Quim Torra, the radical Catalan separatist anointed by Puigdemont

Quim Torra is a newcomer to politics but has long been a staunch Catalan separatist
AFP

Barcelona (AFP) – Quim Torra, the man chosen by ousted Catalan president Carles Puigdemont to be his successor, may be a newcomer to politics but he has long been a staunch separatist.

Puigdemont on Thursday stepped aside from being re-appointed leader of the region a day after the central government stepped in to block him from once again becoming president of Catalonia.

The man the self-exiled Catalan leader has named as his preferred candidate to form a regional government is a dyed-in-the-wool independence advocate cut from the same cloth.

“We need a really strong government and a really strong country, Catalonia right now faces a monumental challenge,” the 55-year-old father-of-three told Catalan television TV3 on Friday.

“We’re not only talking about a political crisis but a humanitarian crisis with people in prison and in exile,” he added, referring to nine separatist leaders jailed on charges of rebellion and others, including Puigdemont, abroad.

A native of the Catalan town of Blanes, on the Costa Brava, Torra only entered politics a few months ago.

But he has been a major cultural figure over the last decade pushing for the region to fully break from Spain.

After a long career with the Swiss insurance firm Winterthur, Torra used a severance package to set up a publishing house in 2008.

There he specialised in reviving texts by Catalan journalists from the civil war and Francisco Franco’s dictatorship, which severely repressed Catalonia, among other regions.

He soon made a name for himself in Catalan nationalist circles, joining various separatist organisations, including those that helped organise the huge rallies that eventually led to last year’s independence push and subsequent political crisis.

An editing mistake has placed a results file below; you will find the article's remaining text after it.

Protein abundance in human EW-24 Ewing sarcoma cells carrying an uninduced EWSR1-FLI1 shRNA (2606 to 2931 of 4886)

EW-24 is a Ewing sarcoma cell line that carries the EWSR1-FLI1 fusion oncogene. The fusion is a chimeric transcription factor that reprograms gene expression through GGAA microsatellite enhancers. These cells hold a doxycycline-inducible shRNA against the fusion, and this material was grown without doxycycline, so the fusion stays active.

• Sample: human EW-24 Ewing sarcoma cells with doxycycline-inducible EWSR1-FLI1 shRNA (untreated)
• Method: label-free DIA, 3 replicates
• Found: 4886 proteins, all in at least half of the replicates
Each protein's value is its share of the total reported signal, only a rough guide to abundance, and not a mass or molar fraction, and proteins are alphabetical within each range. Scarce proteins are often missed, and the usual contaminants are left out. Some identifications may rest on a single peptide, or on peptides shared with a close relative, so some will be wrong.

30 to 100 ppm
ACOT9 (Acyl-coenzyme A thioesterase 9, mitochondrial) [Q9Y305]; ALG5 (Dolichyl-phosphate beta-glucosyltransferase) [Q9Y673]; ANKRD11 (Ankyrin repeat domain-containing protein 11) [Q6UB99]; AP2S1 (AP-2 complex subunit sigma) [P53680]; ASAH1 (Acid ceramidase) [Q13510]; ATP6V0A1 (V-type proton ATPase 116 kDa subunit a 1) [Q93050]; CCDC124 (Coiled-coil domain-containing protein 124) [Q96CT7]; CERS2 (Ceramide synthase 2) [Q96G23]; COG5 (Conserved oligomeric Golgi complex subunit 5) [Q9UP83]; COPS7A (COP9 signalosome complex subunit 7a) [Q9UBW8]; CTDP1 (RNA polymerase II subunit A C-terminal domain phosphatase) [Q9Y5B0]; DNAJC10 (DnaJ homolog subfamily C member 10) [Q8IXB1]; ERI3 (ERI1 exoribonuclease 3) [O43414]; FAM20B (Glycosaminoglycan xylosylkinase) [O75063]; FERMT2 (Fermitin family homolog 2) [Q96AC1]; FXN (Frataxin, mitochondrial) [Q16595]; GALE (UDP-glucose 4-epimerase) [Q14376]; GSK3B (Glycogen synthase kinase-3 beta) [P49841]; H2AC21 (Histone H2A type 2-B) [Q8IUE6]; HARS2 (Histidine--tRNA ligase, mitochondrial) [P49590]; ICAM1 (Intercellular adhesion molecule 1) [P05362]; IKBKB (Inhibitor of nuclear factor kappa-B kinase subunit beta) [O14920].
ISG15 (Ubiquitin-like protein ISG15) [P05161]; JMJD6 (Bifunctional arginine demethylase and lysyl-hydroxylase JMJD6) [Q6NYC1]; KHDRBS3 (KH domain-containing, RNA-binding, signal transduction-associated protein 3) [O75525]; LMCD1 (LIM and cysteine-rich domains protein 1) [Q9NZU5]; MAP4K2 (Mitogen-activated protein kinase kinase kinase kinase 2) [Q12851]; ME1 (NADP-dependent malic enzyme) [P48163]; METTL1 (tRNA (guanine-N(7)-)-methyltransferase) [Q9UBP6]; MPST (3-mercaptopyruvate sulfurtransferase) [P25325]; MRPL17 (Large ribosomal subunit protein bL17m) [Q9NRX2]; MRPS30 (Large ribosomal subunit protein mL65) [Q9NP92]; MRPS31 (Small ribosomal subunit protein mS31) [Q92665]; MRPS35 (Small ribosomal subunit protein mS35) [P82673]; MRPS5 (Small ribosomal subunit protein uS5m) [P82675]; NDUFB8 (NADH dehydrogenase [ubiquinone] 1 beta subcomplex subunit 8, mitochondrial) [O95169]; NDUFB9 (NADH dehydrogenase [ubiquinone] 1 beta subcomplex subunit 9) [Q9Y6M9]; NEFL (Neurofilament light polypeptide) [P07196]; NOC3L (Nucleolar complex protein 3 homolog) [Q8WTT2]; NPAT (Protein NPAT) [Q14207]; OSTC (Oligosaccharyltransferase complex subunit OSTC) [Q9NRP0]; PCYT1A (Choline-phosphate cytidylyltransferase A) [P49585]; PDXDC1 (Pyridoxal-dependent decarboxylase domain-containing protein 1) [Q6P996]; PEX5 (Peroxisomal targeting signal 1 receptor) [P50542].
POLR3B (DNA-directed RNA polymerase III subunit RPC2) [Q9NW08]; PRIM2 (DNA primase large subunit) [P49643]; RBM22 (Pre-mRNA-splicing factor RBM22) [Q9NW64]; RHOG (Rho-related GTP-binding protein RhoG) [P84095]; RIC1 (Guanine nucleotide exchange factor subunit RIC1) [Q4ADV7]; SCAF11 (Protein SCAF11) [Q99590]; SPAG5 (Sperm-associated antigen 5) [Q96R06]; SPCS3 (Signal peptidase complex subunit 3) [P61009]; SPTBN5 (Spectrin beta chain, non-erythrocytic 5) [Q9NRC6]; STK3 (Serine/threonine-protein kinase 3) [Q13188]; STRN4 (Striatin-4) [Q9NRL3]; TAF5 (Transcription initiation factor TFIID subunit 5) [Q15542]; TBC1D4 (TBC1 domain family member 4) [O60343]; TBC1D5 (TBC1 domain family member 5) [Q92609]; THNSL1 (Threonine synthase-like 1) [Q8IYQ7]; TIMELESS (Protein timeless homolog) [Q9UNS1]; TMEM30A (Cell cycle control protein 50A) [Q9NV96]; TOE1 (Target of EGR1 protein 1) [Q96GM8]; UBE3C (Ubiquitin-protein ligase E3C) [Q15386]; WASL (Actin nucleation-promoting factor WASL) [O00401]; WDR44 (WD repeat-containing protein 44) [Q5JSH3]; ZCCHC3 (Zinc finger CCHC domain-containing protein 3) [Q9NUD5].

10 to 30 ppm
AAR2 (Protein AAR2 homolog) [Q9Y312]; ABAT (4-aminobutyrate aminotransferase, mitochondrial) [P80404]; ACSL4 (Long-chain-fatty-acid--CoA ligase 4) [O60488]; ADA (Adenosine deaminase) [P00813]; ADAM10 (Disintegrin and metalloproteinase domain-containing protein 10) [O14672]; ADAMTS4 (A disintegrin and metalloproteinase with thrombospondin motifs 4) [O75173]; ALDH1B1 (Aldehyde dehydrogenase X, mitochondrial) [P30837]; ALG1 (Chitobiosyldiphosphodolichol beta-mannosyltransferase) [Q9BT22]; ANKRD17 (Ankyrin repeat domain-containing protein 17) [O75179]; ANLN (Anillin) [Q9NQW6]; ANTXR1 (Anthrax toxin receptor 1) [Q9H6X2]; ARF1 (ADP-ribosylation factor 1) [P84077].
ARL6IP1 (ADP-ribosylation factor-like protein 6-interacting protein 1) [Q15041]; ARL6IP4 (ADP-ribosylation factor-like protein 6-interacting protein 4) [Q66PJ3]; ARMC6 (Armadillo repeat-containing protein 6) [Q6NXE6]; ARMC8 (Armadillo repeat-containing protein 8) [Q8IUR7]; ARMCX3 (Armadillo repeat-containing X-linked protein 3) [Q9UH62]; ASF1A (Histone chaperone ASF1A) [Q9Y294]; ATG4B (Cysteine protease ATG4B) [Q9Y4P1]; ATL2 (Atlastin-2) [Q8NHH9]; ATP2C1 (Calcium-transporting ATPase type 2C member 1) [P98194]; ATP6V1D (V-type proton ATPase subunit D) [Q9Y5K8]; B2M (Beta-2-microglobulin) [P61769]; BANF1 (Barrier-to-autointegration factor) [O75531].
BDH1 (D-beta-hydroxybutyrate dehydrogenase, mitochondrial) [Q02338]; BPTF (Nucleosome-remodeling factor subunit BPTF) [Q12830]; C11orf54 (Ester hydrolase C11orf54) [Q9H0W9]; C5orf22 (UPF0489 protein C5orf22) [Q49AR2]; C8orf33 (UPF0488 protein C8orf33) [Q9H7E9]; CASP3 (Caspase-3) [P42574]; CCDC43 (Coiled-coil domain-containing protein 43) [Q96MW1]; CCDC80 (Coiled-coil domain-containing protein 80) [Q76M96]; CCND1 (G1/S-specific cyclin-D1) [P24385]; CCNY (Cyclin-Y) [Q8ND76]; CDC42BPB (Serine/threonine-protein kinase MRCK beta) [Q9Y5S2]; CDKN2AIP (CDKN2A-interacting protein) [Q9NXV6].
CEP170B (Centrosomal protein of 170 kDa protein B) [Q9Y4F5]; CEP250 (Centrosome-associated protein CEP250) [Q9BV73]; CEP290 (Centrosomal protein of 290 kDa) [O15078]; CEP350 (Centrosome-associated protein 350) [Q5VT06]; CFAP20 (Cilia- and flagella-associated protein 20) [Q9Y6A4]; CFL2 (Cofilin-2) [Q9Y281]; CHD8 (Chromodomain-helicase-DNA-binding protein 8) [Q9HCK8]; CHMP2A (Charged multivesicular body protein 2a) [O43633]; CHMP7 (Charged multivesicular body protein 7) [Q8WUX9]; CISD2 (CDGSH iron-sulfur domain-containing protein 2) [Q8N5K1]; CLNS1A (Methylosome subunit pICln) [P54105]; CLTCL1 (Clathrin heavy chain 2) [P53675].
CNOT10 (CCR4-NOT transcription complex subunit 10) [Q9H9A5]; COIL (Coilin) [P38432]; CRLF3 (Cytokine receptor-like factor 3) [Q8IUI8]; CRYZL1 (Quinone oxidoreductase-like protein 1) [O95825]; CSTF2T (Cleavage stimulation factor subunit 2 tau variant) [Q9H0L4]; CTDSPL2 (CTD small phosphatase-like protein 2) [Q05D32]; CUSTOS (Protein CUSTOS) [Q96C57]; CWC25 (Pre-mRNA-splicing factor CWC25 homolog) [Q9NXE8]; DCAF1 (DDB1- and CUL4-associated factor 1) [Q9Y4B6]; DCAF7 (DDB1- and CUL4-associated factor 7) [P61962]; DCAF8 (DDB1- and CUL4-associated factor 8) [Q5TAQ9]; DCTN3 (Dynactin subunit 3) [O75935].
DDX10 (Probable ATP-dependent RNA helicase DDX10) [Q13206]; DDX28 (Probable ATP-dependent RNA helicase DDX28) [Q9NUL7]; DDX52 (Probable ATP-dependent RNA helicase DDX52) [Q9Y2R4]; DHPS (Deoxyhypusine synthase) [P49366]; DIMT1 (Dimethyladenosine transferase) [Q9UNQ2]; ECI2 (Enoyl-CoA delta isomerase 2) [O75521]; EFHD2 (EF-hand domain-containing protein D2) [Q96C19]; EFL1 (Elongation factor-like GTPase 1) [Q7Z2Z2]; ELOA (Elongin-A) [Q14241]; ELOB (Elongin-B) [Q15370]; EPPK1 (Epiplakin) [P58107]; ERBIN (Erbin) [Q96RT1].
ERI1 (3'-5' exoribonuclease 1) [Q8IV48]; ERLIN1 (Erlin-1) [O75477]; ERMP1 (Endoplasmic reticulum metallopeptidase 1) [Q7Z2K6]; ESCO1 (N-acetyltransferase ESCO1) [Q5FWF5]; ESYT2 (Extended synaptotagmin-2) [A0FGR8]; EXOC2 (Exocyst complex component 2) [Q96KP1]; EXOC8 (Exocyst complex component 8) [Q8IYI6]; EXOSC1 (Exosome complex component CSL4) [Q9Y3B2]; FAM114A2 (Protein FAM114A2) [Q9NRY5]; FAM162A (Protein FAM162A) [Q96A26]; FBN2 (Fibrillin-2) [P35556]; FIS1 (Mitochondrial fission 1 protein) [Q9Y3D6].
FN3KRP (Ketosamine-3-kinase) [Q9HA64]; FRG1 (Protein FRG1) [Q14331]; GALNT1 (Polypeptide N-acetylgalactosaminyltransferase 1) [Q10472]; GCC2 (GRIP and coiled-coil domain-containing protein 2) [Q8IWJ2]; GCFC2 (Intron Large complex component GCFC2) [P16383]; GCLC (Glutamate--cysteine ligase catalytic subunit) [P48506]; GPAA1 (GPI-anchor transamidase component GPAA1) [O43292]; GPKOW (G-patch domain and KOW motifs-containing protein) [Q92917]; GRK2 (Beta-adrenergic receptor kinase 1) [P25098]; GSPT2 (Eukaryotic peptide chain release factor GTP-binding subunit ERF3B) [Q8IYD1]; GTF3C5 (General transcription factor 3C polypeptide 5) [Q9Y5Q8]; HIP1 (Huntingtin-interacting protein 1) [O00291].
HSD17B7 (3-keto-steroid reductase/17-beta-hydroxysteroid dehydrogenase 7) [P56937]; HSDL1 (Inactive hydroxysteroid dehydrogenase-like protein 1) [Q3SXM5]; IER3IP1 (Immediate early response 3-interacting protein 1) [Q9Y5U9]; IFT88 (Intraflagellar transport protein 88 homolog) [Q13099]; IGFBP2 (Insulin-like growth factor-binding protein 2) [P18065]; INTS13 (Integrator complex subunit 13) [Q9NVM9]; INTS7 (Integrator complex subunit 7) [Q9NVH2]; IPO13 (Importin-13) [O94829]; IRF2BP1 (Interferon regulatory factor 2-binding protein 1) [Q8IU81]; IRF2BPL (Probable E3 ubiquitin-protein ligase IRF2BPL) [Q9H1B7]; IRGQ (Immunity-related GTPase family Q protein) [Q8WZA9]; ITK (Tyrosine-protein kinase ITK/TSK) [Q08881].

Until 2015 he also managed a cultural centre in Barcelona’s El Born district which became notorious for pushing for independence.

He only entered politics in December when he was elected to the regional parliament as part of Puigdemont’s Together for Catalonia grouping, even if he himself is not from any party.

– ‘Loyalist’ –

In March he gave a rousing speech to the regional parliament calling on separatists to keep up their campaign against the central government in Madrid. 

“The cause of freedom for Catalonia is a just cause, the cause of independence for Catalonia is a just cause, the cause of the Catalan Republic is an honourable cause,” he said.

“Do not think for a moment we will give up, not even a millimetre, to defend the justice, legitimacy and honourability of this cause,” he thundered.

Those convictions will be music to the ears of the more radical elements of the Catalan independence push. But regional opposition groups who want to stay part of Spain are rattled.

Ines Arrimadas, leader of the liberal anti-independence party Ciudadanos, accused Torra of being Puigdemont’s “puppet.”

“He is the most radical that Puigdemont could find and the only one who voluntarily accepted to be the puppet of Mr Puigdemont,” she said Friday.

The anti-independence Socialists’ Party of Catalonia added: “We regret that the independence bloc has chosen a person with one of the most sectarian profiles.”

On Friday, Torra apologised for several 2012 tweets that appeared in Spanish media despite him having deleted them, one of which reportedly said: “Spaniards only know how to plunder.”

“If someone felt offended by those tweets, I apologise as it wasn’t my intention,” he said.

Antonio Barroso, deputy director of research at Teneo Intelligence, told AFP he believed Torra was a “loyalist” and “surrogate” for Puigdemont.

“He is a person who is very loyal to Puigdemont and he is also a hardliner in terms of independence,” he said, adding that as a political newcomer, Torra has no ties to any political party.

“He will do what he says.”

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